Spain's answer to the cocktail-hour appetizer. Tapas provide an easy, make-ahead party menu
In Spain, most locals enjoy tapas with sherry or wine, as a snack to tide them over until dinner (usually eaten around 10 or 11 at night). Almost always served at bars, tapas are thought to have originally consisted of a slice of cheese or ham placed over a drink to keep out flies. (The word tapa comes from the verb tapere, “to cover.”) Over time, these savory bites expanded to include regional specialties—oily slices of salt cod from the Basque or fried croquettes from the sherry region of Cadiz—that patrons would enjoy on toothpicks or rounds of bread. Nowadays, some tapas displays are so expansive, they could easily (and often do) comprise a full meal.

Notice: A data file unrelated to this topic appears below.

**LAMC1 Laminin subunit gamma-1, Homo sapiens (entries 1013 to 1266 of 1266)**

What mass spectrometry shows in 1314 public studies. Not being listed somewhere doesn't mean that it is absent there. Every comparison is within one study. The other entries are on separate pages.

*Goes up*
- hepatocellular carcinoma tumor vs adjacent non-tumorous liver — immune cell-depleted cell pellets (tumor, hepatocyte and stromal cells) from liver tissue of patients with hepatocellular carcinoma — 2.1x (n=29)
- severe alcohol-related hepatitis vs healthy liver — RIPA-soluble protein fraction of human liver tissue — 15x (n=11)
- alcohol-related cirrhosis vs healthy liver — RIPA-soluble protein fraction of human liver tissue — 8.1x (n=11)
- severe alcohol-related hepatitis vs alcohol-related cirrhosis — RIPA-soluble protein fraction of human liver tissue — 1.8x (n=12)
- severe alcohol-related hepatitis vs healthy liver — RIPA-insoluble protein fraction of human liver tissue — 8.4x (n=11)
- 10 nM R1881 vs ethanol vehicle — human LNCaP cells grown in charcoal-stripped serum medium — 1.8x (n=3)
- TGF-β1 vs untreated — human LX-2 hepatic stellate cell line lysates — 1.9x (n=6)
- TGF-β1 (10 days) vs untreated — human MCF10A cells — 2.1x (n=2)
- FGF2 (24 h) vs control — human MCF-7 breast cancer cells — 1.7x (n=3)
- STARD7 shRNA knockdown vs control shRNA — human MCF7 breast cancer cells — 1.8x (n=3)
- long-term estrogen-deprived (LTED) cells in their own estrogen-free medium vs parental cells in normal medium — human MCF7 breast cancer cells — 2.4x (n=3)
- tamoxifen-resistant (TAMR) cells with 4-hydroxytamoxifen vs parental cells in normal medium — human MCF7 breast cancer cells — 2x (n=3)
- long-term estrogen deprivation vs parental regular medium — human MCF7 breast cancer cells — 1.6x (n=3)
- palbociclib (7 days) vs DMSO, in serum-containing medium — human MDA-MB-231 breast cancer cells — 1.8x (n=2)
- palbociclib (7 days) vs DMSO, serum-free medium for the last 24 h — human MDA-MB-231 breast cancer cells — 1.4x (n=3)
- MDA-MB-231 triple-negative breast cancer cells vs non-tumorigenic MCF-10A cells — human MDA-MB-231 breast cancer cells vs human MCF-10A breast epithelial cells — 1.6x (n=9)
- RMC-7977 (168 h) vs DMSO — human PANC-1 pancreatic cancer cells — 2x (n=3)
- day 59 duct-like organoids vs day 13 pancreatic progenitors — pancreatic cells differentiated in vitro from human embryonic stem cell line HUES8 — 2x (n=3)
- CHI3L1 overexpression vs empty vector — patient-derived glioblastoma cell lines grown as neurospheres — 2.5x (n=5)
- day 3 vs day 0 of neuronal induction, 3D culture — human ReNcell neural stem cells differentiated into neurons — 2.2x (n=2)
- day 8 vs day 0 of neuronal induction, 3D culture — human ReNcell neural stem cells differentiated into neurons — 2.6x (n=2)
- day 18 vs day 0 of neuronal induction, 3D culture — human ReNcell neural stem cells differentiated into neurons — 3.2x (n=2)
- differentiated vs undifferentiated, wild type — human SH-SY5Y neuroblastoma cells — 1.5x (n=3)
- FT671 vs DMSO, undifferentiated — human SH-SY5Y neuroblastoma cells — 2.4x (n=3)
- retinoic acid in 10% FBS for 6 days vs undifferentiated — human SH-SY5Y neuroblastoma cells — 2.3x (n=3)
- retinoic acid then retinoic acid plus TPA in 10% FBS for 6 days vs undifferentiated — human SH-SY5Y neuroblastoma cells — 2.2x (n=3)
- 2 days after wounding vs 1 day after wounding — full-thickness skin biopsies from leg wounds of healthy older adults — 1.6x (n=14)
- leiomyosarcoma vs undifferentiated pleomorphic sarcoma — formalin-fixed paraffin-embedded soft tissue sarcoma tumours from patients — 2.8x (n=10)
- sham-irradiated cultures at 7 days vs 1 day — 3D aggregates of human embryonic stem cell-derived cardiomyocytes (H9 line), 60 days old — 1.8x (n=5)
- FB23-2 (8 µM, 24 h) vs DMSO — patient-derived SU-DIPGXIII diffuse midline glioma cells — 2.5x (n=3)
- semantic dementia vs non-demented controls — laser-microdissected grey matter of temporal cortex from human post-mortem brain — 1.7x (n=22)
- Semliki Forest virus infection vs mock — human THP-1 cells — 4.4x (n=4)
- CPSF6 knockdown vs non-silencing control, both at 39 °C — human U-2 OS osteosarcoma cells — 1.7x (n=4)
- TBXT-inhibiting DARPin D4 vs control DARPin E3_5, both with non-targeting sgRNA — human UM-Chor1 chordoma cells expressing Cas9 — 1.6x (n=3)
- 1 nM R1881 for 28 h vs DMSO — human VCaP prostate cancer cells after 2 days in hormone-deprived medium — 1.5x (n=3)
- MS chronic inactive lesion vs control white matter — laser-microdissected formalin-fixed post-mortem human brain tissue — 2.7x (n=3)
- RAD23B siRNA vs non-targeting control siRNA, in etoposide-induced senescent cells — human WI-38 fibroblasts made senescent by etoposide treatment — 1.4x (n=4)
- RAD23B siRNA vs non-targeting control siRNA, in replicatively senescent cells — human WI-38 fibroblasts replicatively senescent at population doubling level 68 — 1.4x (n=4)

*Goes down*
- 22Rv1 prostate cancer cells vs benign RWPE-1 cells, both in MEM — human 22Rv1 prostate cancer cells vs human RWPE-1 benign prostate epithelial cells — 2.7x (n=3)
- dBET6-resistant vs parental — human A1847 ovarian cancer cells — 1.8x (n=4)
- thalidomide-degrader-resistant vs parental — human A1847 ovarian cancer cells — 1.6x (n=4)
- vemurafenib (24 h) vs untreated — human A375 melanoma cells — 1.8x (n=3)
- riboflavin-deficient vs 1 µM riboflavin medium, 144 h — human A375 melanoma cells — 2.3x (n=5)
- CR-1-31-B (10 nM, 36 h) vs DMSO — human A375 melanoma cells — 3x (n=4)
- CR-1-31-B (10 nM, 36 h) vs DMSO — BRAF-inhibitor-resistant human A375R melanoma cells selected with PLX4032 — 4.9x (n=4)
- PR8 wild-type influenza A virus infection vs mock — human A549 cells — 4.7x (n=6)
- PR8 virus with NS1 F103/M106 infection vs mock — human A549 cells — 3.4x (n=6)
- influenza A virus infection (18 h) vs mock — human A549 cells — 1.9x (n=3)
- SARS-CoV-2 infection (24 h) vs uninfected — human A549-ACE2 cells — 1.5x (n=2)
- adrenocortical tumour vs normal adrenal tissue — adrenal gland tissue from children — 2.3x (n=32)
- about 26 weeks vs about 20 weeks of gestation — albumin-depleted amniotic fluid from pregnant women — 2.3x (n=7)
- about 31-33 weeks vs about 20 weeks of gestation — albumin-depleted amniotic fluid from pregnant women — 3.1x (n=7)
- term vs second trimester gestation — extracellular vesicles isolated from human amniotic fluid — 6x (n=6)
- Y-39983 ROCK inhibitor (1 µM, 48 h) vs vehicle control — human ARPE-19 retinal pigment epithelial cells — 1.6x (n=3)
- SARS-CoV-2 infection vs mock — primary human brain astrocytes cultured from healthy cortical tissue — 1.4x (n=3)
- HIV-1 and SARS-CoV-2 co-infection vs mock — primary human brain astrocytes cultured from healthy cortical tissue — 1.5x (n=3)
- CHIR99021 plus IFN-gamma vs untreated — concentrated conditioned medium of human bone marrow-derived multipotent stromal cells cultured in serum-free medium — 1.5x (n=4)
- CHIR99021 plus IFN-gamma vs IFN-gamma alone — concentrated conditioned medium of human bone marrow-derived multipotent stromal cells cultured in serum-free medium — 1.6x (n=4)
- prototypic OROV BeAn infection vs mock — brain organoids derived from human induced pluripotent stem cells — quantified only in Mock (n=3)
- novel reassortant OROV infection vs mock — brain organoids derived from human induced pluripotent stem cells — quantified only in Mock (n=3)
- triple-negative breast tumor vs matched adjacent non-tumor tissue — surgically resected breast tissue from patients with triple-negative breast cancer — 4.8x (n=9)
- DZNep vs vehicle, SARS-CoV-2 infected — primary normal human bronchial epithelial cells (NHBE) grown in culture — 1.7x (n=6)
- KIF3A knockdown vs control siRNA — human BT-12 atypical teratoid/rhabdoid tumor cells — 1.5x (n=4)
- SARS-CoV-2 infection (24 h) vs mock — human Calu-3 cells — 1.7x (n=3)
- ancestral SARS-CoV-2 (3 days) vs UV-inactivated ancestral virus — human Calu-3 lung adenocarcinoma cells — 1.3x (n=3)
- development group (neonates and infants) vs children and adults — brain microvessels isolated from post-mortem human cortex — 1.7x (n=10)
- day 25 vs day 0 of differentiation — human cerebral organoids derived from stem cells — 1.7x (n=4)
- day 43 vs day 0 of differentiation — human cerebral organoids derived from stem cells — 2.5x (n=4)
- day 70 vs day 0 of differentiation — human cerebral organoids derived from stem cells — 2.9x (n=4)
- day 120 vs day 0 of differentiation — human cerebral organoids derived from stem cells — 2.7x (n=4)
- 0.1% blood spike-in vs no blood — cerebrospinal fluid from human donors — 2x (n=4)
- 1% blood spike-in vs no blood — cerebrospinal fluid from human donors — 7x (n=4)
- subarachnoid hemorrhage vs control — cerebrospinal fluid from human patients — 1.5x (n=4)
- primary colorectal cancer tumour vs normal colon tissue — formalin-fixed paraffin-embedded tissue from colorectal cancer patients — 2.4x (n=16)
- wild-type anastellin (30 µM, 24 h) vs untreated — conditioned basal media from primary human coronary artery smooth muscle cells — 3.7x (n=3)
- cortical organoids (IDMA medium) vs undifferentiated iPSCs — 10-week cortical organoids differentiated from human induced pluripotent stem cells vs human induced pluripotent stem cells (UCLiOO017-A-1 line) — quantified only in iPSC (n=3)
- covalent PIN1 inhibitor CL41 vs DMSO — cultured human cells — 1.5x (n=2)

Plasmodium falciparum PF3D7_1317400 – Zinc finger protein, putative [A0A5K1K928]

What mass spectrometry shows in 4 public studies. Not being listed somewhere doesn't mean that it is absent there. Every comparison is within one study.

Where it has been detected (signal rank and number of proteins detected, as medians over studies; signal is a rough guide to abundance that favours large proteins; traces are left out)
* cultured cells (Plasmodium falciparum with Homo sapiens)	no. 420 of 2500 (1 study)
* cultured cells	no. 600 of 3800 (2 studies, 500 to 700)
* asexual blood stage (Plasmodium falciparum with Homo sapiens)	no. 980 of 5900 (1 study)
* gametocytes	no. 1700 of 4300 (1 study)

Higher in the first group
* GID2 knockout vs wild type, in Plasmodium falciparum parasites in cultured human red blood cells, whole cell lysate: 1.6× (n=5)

This is why tapas are so perfect for entertaining. These savory nibbles make terrific hors d’oeuvres as well as small-plate buffets. To round out the offerings below, simply add bowls of Spanish olives, some Spanish cheeses, including buttery Manchego, and fresh orange wedges and grapes.
And here’s the best part: tapas improve with age, which means you can (and should) make them one or two days in advance. They also taste wonderful at room temperature, which is how they’re served in Spain. So once you lay out all the goodies (along with plenty of bread, small plates, napkins and toothpicks), you’re done! Imagine—when your guests arrive, you can kick back, relax and actually enjoy your own party!